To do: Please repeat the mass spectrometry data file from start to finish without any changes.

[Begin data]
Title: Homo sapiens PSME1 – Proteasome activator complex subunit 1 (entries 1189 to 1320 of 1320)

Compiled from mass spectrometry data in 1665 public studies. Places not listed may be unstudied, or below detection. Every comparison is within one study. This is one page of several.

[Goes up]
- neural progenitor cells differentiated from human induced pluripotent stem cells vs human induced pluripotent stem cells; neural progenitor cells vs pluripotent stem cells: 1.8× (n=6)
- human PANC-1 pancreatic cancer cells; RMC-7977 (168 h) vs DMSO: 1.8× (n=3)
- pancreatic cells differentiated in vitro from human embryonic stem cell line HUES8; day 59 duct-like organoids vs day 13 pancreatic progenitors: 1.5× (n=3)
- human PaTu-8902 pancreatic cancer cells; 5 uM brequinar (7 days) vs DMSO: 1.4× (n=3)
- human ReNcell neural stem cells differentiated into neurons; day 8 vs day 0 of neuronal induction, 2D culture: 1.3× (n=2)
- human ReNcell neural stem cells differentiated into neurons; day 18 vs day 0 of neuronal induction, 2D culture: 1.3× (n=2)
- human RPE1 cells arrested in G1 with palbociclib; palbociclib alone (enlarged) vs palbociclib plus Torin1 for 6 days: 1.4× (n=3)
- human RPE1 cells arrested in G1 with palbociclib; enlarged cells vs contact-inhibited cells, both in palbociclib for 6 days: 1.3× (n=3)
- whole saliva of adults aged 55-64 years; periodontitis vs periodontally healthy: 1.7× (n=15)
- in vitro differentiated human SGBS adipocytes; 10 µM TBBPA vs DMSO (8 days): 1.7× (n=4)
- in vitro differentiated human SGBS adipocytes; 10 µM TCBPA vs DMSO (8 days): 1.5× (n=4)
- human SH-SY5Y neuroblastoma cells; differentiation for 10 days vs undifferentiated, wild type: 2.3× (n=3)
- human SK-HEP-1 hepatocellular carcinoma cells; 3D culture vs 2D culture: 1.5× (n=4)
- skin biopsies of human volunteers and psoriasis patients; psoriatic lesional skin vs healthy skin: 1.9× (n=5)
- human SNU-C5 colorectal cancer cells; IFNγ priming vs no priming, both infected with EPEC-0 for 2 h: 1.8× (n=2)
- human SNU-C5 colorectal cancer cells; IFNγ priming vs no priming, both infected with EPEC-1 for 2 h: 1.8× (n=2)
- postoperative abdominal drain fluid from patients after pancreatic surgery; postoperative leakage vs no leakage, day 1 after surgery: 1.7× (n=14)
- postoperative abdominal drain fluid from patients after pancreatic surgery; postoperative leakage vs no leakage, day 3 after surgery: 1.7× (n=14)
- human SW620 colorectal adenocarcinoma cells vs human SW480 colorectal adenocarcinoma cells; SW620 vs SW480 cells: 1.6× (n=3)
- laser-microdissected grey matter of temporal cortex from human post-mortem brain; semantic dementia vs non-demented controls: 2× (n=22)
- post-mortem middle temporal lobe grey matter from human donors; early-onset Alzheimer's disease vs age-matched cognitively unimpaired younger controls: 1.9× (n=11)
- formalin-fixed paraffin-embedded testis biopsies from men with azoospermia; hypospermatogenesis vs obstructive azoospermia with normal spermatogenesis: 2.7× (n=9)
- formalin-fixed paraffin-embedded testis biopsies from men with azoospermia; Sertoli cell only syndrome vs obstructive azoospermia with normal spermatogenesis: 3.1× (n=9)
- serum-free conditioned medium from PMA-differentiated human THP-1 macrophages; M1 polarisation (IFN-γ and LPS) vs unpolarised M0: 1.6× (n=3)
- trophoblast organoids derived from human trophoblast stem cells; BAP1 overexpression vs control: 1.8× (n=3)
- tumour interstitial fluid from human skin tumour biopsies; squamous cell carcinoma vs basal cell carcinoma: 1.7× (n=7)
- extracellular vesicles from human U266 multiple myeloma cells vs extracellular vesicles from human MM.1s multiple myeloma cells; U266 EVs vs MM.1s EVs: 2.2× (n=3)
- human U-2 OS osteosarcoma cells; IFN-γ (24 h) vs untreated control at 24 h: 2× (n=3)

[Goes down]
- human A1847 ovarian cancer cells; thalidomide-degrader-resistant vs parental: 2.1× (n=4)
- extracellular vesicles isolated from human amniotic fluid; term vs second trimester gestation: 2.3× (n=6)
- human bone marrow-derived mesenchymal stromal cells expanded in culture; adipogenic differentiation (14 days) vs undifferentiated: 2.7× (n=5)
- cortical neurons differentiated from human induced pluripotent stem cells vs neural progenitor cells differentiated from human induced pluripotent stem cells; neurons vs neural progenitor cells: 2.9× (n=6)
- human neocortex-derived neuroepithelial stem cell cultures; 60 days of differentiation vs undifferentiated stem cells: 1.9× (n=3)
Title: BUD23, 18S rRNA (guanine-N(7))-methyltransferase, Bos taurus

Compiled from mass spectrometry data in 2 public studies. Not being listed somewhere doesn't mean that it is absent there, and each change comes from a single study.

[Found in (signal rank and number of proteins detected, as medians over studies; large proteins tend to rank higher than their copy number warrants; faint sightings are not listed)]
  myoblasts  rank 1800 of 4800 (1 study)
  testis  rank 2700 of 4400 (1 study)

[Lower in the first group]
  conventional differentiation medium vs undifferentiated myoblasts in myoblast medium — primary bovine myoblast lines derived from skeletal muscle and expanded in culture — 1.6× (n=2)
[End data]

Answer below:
Title: Homo sapiens PSME1 – Proteasome activator complex subunit 1 (entries 1189 to 1320 of 1320)

Compiled from mass spectrometry data in 1665 public studies. Places not listed may be unstudied, or below detection. Every comparison is within one study. This is one page of several.

[Goes up]
- neural progenitor cells differentiated from human induced pluripotent stem cells vs human induced pluripotent stem cells; neural progenitor cells vs pluripotent stem cells: 1.8× (n=6)
- human PANC-1 pancreatic cancer cells; RMC-7977 (168 h) vs DMSO: 1.8× (n=3)
- pancreatic cells differentiated in vitro from human embryonic stem cell line HUES8; day 59 duct-like organoids vs day 13 pancreatic progenitors: 1.5× (n=3)
- human PaTu-8902 pancreatic cancer cells; 5 uM brequinar (7 days) vs DMSO: 1.4× (n=3)
- human ReNcell neural stem cells differentiated into neurons; day 8 vs day 0 of neuronal induction, 2D culture: 1.3× (n=2)
- human ReNcell neural stem cells differentiated into neurons; day 18 vs day 0 of neuronal induction, 2D culture: 1.3× (n=2)
- human RPE1 cells arrested in G1 with palbociclib; palbociclib alone (enlarged) vs palbociclib plus Torin1 for 6 days: 1.4× (n=3)
- human RPE1 cells arrested in G1 with palbociclib; enlarged cells vs contact-inhibited cells, both in palbociclib for 6 days: 1.3× (n=3)
- whole saliva of adults aged 55-64 years; periodontitis vs periodontally healthy: 1.7× (n=15)
- in vitro differentiated human SGBS adipocytes; 10 µM TBBPA vs DMSO (8 days): 1.7× (n=4)
- in vitro differentiated human SGBS adipocytes; 10 µM TCBPA vs DMSO (8 days): 1.5× (n=4)
- human SH-SY5Y neuroblastoma cells; differentiation for 10 days vs undifferentiated, wild type: 2.3× (n=3)
- human SK-HEP-1 hepatocellular carcinoma cells; 3D culture vs 2D culture: 1.5× (n=4)
- skin biopsies of human volunteers and psoriasis patients; psoriatic lesional skin vs healthy skin: 1.9× (n=5)
- human SNU-C5 colorectal cancer cells; IFNγ priming vs no priming, both infected with EPEC-0 for 2 h: 1.8× (n=2)
- human SNU-C5 colorectal cancer cells; IFNγ priming vs no priming, both infected with EPEC-1 for 2 h: 1.8× (n=2)
- postoperative abdominal drain fluid from patients after pancreatic surgery; postoperative leakage vs no leakage, day 1 after surgery: 1.7× (n=14)
- postoperative abdominal drain fluid from patients after pancreatic surgery; postoperative leakage vs no leakage, day 3 after surgery: 1.7× (n=14)
- human SW620 colorectal adenocarcinoma cells vs human SW480 colorectal adenocarcinoma cells; SW620 vs SW480 cells: 1.6× (n=3)
- laser-microdissected grey matter of temporal cortex from human post-mortem brain; semantic dementia vs non-demented controls: 2× (n=22)
- post-mortem middle temporal lobe grey matter from human donors; early-onset Alzheimer's disease vs age-matched cognitively unimpaired younger controls: 1.9× (n=11)
- formalin-fixed paraffin-embedded testis biopsies from men with azoospermia; hypospermatogenesis vs obstructive azoospermia with normal spermatogenesis: 2.7× (n=9)
- formalin-fixed paraffin-embedded testis biopsies from men with azoospermia; Sertoli cell only syndrome vs obstructive azoospermia with normal spermatogenesis: 3.1× (n=9)
- serum-free conditioned medium from PMA-differentiated human THP-1 macrophages; M1 polarisation (IFN-γ and LPS) vs unpolarised M0: 1.6× (n=3)
- trophoblast organoids derived from human trophoblast stem cells; BAP1 overexpression vs control: 1.8× (n=3)
- tumour interstitial fluid from human skin tumour biopsies; squamous cell carcinoma vs basal cell carcinoma: 1.7× (n=7)
- extracellular vesicles from human U266 multiple myeloma cells vs extracellular vesicles from human MM.1s multiple myeloma cells; U266 EVs vs MM.1s EVs: 2.2× (n=3)
- human U-2 OS osteosarcoma cells; IFN-γ (24 h) vs untreated control at 24 h: 2× (n=3)

[Goes down]
- human A1847 ovarian cancer cells; thalidomide-degrader-resistant vs parental: 2.1× (n=4)
- extracellular vesicles isolated from human amniotic fluid; term vs second trimester gestation: 2.3× (n=6)
- human bone marrow-derived mesenchymal stromal cells expanded in culture; adipogenic differentiation (14 days) vs undifferentiated: 2.7× (n=5)
- cortical neurons differentiated from human induced pluripotent stem cells vs neural progenitor cells differentiated from human induced pluripotent stem cells; neurons vs neural progenitor cells: 2.9× (n=6)
- human neocortex-derived neuroepithelial stem cell cultures; 60 days of differentiation vs undifferentiated stem cells: 1.9× (n=3)
Title: BUD23, 18S rRNA (guanine-N(7))-methyltransferase, Bos taurus

Compiled from mass spectrometry data in 2 public studies. Not being listed somewhere doesn't mean that it is absent there, and each change comes from a single study.

[Found in (signal rank and number of proteins detected, as medians over studies; large proteins tend to rank higher than their copy number warrants; faint sightings are not listed)]
  myoblasts  rank 1800 of 4800 (1 study)
  testis  rank 2700 of 4400 (1 study)

[Lower in the first group]
  conventional differentiation medium vs undifferentiated myoblasts in myoblast medium — primary bovine myoblast lines derived from skeletal muscle and expanded in culture — 1.6× (n=2)